STA, 17 May 2022 - Five Slovenian MEPs have sent a public letter to Austria and the European Commission criticising the recent decision of Austria to again extend police controls on the border with Slovenia, labelling the move as unjustified and disproportionate. They argue that this is confirmed by the valid EU law and the recent decision of the EU court.
The letter signed by Irena Joveva, Klemen Grošelj (both Renew/LMŠ), Milan Brglez (S&D/SD), Ljudmila Novak (EPP/NSi) and Franc Bogovič (EPP/SLS) is addressed to Austrian Chancellor Karl Nehammer, Interior Minister Gerhard Karner and Ylva Johansson as the competent European commissioner.
It notes that Slovenia was more than appropriately addressing the challenges in irregular migration, possible terrorist threats and trafficking in human beings.
The functioning Schengen Area poses no threat to Austria, while border control severely restricts freedom of movement, the letter says, adding that there were no new threats to justify the decision.
According to the five Slovenian MEPs, the subsequent six-month extensions of internal border control since 2015 have not been in line with the EU rules.
They have urged the Austrian government to reconsider its intention to renew control on the EU's internal border, and asked the Commission to issue an opinion about the necessity or proportionality of the decision of the Austrian authorities.
The MEPs noted that reintroducing internal border control should be a measure of last resort and that alternative measures for internal border control should be sought.
The Commission told the STA that the relevant ruling of the EU Court of Justice clarified the rules applied for temporary reintroduction of internal border control. A preliminary ruling says the matter must now be decided by a national court.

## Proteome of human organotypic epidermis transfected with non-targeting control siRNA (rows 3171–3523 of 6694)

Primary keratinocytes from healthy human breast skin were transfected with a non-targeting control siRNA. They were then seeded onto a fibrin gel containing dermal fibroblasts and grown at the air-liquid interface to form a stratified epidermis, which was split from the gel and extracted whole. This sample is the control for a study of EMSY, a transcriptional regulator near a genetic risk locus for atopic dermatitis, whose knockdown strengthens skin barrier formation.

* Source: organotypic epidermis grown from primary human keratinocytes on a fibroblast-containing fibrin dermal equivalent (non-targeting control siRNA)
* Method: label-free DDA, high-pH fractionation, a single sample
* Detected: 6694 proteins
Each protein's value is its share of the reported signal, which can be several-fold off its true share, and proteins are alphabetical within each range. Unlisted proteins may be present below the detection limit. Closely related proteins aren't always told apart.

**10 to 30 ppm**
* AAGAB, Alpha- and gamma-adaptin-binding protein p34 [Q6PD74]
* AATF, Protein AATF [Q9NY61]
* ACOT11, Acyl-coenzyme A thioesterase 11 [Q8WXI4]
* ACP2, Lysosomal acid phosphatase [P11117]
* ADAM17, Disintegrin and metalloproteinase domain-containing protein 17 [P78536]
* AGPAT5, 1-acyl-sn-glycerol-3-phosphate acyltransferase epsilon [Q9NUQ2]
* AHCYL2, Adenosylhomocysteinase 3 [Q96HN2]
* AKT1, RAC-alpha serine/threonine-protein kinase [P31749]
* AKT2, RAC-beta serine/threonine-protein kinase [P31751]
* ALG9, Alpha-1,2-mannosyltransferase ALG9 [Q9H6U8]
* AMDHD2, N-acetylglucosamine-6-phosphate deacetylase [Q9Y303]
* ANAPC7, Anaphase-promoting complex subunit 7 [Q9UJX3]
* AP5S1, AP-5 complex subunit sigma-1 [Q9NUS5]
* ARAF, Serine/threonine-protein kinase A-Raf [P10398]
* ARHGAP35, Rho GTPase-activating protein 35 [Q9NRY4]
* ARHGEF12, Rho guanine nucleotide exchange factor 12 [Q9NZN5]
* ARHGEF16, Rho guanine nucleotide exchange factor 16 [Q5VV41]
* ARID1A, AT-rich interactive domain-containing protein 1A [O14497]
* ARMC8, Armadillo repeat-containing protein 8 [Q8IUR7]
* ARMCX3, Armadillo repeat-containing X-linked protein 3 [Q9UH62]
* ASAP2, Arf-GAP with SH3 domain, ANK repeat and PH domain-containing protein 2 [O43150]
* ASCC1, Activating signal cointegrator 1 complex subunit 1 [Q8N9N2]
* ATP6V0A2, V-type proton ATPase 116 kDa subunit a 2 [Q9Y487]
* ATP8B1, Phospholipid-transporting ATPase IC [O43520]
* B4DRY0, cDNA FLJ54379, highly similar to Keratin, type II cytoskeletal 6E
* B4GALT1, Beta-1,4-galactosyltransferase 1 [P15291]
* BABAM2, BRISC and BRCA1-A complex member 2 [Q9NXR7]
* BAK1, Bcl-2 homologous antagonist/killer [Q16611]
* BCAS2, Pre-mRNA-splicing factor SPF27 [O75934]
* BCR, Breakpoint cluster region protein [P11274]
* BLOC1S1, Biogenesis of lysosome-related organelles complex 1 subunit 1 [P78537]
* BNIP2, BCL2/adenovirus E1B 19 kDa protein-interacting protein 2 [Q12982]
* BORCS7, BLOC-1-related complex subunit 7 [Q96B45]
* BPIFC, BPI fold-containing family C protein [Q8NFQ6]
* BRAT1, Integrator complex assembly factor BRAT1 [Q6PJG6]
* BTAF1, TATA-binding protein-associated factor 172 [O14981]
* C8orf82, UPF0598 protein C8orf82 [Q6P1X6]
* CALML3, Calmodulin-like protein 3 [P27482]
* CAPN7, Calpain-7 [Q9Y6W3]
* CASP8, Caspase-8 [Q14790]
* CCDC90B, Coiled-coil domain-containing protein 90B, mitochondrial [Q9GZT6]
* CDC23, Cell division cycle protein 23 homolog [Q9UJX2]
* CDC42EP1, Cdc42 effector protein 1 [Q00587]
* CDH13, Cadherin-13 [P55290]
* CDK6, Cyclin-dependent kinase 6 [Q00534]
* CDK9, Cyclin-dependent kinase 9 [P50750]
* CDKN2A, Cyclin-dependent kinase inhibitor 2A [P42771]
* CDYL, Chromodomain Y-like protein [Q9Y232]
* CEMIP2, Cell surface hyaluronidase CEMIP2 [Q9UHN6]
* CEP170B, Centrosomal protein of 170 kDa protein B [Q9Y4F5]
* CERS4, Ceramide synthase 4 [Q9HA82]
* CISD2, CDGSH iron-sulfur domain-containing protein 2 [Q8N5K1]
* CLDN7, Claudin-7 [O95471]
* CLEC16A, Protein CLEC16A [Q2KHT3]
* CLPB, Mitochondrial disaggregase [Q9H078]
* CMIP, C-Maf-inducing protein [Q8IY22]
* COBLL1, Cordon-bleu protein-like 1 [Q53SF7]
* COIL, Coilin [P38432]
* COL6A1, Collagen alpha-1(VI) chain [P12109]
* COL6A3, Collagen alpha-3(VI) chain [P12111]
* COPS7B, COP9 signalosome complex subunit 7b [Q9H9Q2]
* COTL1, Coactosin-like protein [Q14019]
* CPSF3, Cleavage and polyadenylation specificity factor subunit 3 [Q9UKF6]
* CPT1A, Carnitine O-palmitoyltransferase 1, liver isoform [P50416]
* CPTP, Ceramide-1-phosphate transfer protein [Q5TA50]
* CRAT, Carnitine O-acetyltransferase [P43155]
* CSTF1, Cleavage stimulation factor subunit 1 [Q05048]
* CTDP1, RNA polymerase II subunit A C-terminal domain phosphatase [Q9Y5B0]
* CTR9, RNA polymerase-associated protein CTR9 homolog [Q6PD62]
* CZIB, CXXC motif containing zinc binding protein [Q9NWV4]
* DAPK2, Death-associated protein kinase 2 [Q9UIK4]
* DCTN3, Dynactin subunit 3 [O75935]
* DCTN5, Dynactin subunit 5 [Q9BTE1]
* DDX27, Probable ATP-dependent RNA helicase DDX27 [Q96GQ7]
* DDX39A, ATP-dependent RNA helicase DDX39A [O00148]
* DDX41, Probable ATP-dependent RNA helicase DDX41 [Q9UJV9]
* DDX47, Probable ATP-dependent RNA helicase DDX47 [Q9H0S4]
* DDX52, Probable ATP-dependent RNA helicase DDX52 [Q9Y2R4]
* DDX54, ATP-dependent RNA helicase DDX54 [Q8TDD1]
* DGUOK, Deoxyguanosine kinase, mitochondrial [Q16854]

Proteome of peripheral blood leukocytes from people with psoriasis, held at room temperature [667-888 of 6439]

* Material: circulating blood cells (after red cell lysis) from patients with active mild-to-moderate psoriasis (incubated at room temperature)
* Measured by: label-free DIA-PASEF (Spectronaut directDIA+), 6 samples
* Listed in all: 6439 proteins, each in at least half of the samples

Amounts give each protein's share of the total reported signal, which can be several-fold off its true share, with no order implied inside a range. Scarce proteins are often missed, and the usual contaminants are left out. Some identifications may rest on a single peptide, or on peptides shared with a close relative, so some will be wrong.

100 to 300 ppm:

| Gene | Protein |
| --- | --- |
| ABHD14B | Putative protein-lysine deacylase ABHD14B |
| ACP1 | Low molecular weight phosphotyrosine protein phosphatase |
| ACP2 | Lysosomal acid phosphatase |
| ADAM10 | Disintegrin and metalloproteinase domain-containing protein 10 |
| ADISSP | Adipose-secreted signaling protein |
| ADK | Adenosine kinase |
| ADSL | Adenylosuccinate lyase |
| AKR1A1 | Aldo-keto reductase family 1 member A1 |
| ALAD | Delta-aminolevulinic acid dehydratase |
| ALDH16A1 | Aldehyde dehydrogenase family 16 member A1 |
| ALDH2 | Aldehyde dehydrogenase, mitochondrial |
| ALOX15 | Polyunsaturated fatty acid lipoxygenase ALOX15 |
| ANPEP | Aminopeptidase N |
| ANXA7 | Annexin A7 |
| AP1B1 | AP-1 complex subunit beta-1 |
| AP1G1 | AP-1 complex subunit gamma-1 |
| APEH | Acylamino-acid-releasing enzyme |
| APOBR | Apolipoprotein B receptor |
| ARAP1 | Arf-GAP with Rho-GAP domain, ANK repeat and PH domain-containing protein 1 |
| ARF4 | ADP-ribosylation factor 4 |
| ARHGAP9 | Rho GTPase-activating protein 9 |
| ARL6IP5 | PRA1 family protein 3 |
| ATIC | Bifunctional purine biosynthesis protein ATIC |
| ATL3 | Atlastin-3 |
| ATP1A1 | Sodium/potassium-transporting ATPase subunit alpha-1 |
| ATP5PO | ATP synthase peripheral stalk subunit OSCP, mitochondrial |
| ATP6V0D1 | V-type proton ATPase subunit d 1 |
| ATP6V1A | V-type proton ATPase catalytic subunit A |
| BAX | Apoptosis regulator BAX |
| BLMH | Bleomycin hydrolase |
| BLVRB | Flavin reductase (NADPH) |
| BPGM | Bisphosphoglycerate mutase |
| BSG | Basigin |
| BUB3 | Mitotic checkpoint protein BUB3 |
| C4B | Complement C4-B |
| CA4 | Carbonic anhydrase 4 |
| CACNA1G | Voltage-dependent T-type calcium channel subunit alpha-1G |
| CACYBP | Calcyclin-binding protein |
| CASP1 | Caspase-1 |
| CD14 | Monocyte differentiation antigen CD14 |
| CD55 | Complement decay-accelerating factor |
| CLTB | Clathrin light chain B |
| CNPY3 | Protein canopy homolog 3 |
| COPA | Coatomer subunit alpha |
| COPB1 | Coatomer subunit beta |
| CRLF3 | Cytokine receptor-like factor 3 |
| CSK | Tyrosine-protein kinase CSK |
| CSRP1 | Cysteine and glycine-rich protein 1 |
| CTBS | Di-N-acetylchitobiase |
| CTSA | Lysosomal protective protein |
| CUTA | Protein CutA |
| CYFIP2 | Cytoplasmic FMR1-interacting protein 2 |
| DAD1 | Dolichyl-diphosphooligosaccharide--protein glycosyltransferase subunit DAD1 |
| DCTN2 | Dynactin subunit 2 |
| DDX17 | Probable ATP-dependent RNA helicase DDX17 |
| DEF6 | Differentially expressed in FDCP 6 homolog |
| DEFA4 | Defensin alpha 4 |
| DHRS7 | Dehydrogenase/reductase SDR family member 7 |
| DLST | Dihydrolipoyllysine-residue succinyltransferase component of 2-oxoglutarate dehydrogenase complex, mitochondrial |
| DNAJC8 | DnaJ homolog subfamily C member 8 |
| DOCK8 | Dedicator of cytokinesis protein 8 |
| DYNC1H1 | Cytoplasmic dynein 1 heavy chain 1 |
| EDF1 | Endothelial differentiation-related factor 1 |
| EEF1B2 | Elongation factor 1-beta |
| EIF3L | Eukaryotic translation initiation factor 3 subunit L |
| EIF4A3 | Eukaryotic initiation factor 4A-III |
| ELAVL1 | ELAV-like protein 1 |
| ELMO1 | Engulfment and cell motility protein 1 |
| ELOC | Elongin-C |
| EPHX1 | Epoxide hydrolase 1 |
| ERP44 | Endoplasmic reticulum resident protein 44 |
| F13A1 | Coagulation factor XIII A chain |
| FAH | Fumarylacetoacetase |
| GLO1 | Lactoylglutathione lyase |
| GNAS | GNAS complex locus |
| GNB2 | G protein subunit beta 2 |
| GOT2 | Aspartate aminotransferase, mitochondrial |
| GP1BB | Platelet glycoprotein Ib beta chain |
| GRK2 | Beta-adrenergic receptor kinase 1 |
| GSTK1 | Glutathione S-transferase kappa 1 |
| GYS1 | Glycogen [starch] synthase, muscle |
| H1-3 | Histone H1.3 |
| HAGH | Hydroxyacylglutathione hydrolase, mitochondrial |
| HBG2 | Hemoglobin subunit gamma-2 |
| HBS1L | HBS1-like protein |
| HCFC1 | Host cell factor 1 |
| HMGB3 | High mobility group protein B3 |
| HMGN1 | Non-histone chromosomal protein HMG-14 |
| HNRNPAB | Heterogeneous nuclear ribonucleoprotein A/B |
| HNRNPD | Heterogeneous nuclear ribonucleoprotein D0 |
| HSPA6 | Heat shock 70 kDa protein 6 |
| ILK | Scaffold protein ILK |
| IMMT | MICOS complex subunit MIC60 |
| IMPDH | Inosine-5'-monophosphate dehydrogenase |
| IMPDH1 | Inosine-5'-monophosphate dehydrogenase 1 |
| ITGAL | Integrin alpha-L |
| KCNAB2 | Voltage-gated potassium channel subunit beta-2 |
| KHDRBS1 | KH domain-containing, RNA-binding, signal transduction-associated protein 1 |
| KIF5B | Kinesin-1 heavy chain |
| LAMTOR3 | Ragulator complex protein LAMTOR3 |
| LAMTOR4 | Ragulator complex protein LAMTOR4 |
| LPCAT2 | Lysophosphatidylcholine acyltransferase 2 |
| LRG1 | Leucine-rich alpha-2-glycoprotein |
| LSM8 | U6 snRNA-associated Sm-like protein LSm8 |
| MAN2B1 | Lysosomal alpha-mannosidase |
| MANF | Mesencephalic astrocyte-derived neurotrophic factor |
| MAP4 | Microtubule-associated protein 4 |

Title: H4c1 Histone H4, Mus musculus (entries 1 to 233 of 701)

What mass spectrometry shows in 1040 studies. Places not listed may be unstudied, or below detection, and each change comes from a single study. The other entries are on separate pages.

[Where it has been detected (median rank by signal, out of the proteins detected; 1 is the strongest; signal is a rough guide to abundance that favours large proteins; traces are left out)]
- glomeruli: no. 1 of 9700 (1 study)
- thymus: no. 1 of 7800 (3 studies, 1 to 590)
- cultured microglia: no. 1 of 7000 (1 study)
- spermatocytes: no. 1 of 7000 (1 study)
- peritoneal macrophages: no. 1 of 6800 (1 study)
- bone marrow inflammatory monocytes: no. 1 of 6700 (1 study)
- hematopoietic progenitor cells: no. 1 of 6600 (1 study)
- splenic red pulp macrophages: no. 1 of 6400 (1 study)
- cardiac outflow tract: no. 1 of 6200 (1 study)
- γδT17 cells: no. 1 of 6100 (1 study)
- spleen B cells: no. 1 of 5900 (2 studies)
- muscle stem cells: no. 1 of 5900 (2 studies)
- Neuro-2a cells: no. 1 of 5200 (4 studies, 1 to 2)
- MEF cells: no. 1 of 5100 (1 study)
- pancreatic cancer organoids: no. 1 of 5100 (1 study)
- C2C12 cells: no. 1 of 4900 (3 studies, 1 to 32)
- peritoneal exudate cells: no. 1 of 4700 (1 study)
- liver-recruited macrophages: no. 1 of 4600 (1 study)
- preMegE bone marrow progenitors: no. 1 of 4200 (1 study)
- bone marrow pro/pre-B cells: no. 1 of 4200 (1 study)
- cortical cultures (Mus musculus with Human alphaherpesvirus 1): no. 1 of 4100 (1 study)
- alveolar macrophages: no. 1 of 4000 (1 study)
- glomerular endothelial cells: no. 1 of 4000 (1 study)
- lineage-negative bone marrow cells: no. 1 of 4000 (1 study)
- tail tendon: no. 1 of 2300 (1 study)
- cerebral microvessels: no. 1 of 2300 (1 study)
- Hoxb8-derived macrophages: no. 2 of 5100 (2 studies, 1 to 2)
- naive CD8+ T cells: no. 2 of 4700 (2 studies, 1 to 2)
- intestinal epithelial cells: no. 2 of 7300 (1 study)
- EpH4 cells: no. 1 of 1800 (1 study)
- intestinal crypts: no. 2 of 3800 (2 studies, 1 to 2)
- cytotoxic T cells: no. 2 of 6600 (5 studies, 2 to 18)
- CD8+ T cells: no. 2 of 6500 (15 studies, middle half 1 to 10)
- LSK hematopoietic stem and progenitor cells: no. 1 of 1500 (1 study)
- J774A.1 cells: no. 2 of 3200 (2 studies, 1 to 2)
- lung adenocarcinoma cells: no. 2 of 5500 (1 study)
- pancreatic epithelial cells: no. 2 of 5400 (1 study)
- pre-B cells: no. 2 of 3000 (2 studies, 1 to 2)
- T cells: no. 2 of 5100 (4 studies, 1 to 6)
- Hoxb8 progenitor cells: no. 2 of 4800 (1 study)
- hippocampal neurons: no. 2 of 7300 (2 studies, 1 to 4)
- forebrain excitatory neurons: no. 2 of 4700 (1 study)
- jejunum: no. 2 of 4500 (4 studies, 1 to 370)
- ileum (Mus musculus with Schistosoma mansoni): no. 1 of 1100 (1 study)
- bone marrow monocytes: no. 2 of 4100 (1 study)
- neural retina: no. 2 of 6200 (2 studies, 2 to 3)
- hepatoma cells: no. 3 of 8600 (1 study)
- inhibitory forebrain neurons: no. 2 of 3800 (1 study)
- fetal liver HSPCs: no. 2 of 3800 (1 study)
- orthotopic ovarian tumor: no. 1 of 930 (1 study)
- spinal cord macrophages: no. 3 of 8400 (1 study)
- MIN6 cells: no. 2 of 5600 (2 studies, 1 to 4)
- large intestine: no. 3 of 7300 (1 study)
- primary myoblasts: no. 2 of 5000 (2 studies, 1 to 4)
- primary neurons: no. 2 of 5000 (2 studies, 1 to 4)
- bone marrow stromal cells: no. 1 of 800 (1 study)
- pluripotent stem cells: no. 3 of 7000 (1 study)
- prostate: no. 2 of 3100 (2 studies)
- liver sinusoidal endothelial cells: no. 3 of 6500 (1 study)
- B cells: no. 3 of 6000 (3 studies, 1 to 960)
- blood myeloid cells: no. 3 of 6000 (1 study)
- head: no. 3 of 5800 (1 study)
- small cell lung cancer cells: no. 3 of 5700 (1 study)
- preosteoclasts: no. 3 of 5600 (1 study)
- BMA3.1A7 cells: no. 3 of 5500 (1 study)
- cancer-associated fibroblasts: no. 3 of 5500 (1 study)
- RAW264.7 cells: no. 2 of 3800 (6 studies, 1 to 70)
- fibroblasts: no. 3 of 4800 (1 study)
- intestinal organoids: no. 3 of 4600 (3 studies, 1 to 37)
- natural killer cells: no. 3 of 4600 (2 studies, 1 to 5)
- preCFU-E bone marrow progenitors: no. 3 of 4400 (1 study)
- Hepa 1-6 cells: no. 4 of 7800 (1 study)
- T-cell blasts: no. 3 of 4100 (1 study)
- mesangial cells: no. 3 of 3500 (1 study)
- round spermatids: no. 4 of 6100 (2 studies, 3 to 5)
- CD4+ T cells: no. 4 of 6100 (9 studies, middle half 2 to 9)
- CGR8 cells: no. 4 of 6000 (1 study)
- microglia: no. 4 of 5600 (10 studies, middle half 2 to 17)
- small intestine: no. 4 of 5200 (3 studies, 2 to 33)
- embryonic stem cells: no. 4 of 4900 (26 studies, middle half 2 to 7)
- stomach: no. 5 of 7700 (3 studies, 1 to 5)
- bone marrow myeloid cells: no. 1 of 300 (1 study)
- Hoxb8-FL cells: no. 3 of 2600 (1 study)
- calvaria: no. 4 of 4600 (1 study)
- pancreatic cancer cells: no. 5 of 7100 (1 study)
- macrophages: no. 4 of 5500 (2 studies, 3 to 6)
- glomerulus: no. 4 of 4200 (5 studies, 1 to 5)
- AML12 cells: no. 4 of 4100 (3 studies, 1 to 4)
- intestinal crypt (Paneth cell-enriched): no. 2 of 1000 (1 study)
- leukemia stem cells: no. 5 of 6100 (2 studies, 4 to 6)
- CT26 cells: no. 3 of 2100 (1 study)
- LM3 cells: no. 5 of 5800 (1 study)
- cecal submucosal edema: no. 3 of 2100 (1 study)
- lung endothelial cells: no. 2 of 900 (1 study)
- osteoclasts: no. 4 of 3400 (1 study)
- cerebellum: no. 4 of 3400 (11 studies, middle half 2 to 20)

It added that it was working with the EU member states to end the continued reintroduction of internal border control in close technical and political dialogue.
The Commission is also ready to work with the European Parliament and the Council to address the issue in the ongoing negotiations on updating the Schengen Borders Code, it added.
In April, the EU Court of Justice said that a Schengen Area member state could reintroduce border control in the event of a serious threat to its public order or internal security, but should not exceed the maximum total duration of six months.
It may reintroduce the measure immediately after the end of this six-month period, but only if it faces a new serious threat that is different from the one originally identified.
Austria notified the Commission last week that it would extend control on its borders with Hungary and Slovenia for at least six months. The war in Ukraine was cited among the reasons for the decisions this time.